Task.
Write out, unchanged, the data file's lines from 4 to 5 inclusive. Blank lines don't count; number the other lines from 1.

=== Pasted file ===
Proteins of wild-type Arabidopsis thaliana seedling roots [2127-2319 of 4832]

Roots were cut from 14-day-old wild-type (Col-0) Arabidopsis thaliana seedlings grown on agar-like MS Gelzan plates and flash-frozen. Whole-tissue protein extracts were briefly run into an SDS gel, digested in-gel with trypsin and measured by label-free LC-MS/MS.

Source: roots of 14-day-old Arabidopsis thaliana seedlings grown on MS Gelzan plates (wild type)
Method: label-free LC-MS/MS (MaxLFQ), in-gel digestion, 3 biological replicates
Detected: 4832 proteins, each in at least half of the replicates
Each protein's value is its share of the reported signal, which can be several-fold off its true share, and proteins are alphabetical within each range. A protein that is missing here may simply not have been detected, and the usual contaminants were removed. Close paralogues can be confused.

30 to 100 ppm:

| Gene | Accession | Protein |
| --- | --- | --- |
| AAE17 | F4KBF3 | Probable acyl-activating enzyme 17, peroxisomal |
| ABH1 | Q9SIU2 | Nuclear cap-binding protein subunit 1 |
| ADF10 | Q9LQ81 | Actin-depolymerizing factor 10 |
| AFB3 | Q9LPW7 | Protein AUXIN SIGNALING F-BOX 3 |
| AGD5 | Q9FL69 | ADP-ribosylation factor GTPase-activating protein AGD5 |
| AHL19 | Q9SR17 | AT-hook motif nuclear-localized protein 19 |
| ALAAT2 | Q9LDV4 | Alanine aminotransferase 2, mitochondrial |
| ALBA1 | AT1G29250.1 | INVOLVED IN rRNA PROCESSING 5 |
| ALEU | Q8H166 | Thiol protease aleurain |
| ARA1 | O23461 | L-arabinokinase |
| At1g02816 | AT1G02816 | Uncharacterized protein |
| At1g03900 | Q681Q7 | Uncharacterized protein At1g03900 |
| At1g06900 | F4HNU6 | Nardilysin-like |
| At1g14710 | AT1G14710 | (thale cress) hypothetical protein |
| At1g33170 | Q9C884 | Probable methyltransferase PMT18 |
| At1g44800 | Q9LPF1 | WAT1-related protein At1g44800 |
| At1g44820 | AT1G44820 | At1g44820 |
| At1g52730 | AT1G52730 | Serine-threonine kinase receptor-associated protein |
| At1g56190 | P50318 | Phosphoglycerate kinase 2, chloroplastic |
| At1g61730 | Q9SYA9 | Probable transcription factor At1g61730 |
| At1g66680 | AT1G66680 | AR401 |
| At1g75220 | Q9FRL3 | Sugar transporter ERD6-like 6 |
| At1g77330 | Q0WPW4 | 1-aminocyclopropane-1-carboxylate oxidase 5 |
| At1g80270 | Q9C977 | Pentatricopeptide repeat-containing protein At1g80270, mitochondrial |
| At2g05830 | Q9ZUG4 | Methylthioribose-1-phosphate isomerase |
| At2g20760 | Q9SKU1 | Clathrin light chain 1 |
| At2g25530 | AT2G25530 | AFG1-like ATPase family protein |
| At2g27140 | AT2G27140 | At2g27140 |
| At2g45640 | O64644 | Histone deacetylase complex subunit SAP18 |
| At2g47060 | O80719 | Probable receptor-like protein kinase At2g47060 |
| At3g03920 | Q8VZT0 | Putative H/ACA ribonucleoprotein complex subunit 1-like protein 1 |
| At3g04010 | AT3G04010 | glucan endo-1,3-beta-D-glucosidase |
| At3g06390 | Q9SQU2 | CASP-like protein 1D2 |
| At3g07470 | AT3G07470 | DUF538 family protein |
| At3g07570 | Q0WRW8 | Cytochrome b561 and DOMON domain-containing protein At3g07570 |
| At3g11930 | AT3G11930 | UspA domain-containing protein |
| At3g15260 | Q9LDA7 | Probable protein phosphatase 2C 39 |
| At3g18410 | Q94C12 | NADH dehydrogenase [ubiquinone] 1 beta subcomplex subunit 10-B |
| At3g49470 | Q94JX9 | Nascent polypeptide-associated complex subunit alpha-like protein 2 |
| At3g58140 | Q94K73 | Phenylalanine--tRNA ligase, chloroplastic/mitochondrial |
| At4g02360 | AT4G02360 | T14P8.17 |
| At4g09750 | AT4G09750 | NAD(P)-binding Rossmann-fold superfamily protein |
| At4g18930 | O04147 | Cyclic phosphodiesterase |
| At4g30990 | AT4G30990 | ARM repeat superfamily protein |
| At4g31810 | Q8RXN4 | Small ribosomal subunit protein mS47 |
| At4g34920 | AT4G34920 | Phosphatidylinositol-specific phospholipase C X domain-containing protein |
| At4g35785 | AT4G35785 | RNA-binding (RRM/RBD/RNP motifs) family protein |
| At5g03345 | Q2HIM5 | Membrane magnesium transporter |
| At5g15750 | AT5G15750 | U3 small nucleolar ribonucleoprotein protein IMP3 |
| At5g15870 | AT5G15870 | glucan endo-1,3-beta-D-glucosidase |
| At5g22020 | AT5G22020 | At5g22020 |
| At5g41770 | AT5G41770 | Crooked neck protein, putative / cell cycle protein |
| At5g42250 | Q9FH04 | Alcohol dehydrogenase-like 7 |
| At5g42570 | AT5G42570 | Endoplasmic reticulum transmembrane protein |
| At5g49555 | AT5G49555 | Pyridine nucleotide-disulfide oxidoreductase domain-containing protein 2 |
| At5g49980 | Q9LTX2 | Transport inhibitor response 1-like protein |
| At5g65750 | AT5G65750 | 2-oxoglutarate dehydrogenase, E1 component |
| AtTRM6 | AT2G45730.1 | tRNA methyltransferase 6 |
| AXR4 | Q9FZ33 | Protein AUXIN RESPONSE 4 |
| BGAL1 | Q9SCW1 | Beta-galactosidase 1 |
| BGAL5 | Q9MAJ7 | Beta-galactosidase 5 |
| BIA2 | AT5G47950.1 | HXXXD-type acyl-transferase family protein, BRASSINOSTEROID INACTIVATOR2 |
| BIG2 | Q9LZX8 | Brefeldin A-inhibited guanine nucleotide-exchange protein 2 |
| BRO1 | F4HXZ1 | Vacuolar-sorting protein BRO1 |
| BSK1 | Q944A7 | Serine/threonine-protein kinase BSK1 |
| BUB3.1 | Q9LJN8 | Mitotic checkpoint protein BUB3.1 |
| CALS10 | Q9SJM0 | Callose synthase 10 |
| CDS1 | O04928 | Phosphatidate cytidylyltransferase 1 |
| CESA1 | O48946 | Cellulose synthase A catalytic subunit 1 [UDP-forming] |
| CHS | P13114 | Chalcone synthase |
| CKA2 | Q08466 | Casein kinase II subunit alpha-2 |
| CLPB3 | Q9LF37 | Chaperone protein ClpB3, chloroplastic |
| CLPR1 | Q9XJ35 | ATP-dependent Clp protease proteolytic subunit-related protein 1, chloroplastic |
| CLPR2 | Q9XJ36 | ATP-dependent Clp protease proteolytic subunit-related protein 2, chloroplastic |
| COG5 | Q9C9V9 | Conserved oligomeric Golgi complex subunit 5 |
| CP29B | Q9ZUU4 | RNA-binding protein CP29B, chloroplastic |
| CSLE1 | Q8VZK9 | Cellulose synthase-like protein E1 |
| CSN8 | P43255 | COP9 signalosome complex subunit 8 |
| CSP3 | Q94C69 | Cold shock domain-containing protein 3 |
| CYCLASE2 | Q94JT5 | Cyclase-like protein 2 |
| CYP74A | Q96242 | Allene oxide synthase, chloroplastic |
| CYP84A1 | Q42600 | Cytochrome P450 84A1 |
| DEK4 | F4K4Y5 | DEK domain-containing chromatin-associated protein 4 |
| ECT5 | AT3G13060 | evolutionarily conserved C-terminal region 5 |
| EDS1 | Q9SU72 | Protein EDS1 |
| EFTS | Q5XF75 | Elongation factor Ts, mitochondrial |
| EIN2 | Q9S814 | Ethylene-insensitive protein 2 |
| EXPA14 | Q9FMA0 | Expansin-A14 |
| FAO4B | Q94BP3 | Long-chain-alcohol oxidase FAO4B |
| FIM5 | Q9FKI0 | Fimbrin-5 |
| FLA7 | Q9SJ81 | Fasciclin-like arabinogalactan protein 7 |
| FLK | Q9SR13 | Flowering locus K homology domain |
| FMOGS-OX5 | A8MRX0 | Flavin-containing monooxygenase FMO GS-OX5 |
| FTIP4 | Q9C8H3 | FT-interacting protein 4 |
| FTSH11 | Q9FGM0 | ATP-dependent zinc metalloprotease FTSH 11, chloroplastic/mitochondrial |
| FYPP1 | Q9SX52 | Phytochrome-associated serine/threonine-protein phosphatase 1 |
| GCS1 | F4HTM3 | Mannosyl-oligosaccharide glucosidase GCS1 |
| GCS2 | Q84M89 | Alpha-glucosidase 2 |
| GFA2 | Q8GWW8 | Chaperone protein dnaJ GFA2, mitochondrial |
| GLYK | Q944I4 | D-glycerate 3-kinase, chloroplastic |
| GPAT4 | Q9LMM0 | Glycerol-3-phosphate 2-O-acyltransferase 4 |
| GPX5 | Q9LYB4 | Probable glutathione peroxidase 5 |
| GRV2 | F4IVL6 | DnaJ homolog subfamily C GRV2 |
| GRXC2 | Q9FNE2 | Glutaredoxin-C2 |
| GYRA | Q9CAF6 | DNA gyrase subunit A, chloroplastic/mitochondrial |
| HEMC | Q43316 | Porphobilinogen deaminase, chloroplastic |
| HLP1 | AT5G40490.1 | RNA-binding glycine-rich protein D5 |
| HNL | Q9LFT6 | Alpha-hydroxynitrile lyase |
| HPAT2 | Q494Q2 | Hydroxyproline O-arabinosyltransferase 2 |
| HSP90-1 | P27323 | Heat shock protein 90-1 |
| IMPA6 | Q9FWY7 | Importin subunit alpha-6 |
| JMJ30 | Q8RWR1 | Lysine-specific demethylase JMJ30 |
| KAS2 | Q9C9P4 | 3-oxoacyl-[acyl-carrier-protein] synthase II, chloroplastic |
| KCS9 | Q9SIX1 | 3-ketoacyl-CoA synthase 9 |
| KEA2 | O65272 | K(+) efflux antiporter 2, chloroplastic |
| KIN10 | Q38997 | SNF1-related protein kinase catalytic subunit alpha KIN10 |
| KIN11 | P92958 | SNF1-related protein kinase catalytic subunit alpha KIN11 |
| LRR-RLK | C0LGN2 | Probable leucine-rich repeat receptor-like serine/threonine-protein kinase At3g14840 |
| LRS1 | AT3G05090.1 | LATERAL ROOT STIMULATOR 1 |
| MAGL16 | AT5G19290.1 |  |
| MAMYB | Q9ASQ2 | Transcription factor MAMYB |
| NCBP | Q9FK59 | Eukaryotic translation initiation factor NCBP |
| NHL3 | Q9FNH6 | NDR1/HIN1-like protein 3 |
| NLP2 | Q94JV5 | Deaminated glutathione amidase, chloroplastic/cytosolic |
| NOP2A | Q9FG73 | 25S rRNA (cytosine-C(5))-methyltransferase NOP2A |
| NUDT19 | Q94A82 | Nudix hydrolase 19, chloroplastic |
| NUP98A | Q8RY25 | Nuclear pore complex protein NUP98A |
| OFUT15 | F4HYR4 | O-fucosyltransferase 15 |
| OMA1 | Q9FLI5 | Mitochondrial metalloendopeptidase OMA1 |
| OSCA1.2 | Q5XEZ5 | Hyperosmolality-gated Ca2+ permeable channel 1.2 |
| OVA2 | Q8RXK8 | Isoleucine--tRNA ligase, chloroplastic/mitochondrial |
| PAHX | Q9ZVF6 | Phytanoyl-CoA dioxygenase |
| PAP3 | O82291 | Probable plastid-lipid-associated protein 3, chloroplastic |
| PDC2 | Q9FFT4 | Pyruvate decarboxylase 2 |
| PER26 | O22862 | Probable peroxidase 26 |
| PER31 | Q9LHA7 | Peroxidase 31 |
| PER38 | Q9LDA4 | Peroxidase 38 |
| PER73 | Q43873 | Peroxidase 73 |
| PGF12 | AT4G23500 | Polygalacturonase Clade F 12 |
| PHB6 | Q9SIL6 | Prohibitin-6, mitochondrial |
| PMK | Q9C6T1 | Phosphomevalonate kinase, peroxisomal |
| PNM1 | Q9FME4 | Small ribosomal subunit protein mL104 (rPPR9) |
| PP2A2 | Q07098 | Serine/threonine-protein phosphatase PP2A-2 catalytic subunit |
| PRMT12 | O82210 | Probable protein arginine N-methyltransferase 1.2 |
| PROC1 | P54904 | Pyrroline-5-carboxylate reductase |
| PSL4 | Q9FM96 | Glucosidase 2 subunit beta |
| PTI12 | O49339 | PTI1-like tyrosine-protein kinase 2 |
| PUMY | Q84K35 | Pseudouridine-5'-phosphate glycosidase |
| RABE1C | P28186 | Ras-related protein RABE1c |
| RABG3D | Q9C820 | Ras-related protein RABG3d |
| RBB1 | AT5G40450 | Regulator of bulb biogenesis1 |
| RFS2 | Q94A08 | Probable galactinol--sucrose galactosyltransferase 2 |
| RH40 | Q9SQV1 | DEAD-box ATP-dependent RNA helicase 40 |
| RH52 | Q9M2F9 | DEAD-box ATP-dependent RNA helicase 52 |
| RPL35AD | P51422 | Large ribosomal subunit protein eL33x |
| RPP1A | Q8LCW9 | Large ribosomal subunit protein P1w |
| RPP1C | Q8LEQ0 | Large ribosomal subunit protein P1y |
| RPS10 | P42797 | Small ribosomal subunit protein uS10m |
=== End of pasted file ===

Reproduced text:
Method: label-free LC-MS/MS (MaxLFQ), in-gel digestion, 3 biological replicates
Detected: 4832 proteins, each in at least half of the replicates